Iranian President Ebrahim Raisi dies in helicopter crash


Iranian President Ebrahim Raisi has been confirmed dead after rescuers discovered the wreckage of a helicopter carrying him and other officials in the mountainous northwest region of Iran. Raisi was 63 years old.


The crash also claimed the lives of Foreign Minister Hossein Amir Abdollahian, Eastern Azerbaijan province Governor Malek Rahmati, Tabriz’s Friday prayer Imam Mohammad Ali Alehashem, the pilot, copilot, crew chief, head of security, and another bodyguard, according to Iranian media. All nine individuals on board were declared dead.


A senior Iranian official confirmed to Reuters that “President Raisi, the foreign minister, and all the passengers in the helicopter were killed in the crash.”


State television did not provide an immediate cause for the crash in East Azerbaijan province.


Footage released by IRNA early Monday depicted the crash site located across a steep valley in a green mountain range. Soldiers speaking in the local Azeri language could be heard saying, “There it is, we found it.” An Iranian official stated that search teams found “no sign of life” at the wreckage site.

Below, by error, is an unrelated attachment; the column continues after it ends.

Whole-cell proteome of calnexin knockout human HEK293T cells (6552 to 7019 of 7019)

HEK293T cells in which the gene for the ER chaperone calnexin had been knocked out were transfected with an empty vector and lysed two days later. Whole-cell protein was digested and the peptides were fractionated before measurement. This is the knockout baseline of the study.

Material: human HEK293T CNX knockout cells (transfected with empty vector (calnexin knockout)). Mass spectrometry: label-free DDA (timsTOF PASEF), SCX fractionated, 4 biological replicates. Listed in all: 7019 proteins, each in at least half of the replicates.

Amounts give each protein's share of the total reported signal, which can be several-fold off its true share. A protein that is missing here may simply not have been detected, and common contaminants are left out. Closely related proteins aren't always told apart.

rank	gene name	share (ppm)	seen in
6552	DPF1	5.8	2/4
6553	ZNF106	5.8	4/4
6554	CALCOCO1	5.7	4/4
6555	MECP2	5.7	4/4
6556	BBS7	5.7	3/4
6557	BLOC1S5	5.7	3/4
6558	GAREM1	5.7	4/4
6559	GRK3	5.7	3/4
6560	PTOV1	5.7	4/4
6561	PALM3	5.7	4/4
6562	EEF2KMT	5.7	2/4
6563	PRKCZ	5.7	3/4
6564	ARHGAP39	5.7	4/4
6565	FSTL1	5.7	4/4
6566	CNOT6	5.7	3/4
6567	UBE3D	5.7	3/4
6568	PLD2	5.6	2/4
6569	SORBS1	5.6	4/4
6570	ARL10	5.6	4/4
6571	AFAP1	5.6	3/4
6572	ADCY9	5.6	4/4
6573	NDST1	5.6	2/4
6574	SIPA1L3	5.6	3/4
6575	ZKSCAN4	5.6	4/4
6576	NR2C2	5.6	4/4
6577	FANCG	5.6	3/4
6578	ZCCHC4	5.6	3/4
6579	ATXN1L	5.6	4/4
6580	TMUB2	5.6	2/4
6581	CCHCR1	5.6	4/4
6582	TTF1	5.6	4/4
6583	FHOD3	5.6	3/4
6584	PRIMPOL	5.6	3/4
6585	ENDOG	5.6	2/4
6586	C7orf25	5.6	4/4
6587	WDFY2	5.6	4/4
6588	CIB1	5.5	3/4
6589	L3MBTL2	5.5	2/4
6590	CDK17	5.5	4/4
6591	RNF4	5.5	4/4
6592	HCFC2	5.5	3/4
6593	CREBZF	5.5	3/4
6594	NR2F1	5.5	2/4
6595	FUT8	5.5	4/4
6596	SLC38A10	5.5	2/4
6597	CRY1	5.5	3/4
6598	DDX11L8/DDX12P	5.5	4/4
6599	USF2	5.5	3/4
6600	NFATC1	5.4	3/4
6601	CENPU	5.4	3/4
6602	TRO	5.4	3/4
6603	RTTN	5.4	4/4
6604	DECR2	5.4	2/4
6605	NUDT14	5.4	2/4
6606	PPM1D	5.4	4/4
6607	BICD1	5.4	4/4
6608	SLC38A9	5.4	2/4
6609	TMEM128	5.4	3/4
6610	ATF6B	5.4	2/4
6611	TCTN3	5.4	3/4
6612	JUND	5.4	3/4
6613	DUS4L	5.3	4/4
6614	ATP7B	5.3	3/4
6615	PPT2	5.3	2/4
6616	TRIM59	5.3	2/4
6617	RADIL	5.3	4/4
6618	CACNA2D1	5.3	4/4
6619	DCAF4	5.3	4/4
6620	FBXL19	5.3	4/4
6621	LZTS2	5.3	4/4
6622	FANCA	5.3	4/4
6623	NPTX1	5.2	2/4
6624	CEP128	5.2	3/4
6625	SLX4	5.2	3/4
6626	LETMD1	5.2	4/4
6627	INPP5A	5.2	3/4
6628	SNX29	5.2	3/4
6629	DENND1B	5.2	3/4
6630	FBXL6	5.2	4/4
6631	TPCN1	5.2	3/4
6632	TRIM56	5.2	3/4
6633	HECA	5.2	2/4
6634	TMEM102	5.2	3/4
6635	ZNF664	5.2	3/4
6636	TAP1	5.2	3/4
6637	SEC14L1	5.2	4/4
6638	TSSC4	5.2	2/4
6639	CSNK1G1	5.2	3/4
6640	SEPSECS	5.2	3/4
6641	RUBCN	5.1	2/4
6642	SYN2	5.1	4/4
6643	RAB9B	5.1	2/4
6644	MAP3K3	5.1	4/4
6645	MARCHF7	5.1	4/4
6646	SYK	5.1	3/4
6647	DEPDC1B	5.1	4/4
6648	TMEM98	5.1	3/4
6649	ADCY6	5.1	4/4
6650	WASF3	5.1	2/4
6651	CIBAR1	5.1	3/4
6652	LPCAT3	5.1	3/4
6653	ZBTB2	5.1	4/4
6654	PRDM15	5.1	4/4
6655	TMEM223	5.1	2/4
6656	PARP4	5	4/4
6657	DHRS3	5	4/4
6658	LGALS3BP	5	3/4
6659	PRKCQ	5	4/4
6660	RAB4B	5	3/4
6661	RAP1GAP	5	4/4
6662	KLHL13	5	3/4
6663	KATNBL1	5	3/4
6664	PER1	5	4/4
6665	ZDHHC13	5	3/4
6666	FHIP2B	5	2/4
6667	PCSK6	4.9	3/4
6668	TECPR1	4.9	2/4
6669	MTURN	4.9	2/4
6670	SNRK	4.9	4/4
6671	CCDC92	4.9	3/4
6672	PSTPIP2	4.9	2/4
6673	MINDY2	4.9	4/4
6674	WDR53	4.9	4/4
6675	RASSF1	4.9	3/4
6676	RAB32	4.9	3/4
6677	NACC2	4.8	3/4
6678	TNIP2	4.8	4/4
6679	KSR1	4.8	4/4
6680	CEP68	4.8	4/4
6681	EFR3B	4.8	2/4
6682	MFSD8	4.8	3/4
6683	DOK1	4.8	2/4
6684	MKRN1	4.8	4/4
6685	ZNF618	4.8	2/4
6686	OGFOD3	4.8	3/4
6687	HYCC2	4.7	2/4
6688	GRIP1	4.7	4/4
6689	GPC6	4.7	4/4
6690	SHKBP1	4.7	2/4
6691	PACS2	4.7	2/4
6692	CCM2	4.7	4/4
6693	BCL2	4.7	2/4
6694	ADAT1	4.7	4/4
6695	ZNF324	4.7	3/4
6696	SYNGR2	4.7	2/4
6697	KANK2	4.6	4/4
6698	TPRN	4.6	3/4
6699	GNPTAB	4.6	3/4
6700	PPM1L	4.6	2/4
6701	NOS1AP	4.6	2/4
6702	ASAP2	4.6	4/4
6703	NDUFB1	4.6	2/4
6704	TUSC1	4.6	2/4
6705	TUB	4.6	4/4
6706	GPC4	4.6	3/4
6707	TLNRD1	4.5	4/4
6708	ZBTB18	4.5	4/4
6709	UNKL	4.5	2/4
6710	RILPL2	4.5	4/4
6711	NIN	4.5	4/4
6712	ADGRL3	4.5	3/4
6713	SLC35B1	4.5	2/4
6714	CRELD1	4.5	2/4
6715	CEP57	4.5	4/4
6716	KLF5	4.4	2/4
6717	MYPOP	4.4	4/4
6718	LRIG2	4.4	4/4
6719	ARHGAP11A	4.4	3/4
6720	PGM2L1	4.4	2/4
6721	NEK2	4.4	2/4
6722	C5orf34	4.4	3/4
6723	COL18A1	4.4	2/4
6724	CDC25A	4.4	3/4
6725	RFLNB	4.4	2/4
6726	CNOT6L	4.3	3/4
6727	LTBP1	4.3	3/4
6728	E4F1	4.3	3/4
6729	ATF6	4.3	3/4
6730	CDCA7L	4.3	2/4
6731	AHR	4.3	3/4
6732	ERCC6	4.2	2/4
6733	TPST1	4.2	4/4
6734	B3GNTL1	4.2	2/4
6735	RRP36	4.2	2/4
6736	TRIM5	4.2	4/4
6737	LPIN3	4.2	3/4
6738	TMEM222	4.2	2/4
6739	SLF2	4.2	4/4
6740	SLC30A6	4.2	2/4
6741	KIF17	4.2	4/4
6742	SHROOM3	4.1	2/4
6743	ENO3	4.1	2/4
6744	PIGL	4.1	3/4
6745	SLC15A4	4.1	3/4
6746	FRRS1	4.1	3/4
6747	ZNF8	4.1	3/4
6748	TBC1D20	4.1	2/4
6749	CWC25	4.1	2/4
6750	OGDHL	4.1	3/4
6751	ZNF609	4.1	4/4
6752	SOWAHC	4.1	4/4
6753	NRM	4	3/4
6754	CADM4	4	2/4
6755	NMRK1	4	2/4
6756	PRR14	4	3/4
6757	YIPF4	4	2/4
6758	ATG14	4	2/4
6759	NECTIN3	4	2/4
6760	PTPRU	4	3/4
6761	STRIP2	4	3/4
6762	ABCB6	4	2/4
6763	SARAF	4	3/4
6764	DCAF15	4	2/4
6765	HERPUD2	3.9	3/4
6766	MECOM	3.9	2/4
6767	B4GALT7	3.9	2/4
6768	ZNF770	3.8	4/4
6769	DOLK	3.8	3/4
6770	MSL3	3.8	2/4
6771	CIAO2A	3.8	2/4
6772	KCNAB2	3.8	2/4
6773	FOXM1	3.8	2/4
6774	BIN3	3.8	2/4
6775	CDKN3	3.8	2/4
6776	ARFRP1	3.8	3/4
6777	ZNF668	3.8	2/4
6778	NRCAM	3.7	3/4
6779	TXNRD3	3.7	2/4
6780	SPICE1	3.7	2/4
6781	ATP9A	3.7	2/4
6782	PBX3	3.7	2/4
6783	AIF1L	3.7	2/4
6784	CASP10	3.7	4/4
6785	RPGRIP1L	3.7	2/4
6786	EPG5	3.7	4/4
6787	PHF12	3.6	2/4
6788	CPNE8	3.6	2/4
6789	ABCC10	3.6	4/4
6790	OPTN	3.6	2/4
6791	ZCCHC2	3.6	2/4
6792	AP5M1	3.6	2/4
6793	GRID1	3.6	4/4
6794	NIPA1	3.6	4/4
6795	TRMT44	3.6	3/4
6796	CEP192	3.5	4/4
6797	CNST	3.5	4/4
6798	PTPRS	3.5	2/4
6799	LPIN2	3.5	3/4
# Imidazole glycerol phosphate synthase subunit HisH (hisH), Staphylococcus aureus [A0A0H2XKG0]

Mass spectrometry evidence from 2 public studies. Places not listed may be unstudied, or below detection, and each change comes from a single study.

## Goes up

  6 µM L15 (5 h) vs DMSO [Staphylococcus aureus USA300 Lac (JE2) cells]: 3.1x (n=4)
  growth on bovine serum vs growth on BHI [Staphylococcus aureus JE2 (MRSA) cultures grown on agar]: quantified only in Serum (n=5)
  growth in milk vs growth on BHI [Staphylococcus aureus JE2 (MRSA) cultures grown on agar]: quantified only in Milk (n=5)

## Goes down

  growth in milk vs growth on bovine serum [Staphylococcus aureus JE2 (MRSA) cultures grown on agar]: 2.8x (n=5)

Mohammad Mokhber, 68, Iran’s first vice president, is set to become the interim president following Raisi’s death. State media reported that Mokhber had already begun receiving calls from officials and foreign governments in Raisi’s absence.


The Iranian government reportedly held an urgent meeting on Monday, with Raisi’s chair left vacant and draped in a black sash in his memory.


Rescue teams battled blizzards and difficult terrain throughout the night to reach the crash site in East Azerbaijan province early Monday.


On Monday morning, Turkish authorities released drone footage showing what appeared to be a fire in the wilderness, which they suspected to be the wreckage of the helicopter. The coordinates from the footage placed the fire about 12 miles south of the Azerbaijan-Iranian border on a steep mountain.


State media reported that Russia had sent a 50-man specialist mountain rescue unit to assist in the search. This was confirmed by the Russian Ministry of Emergency Situations in a Telegram post.


Approximately 73 teams, along with detector dogs, were involved in the search and rescue operation, according to Iran’s Red Crescent.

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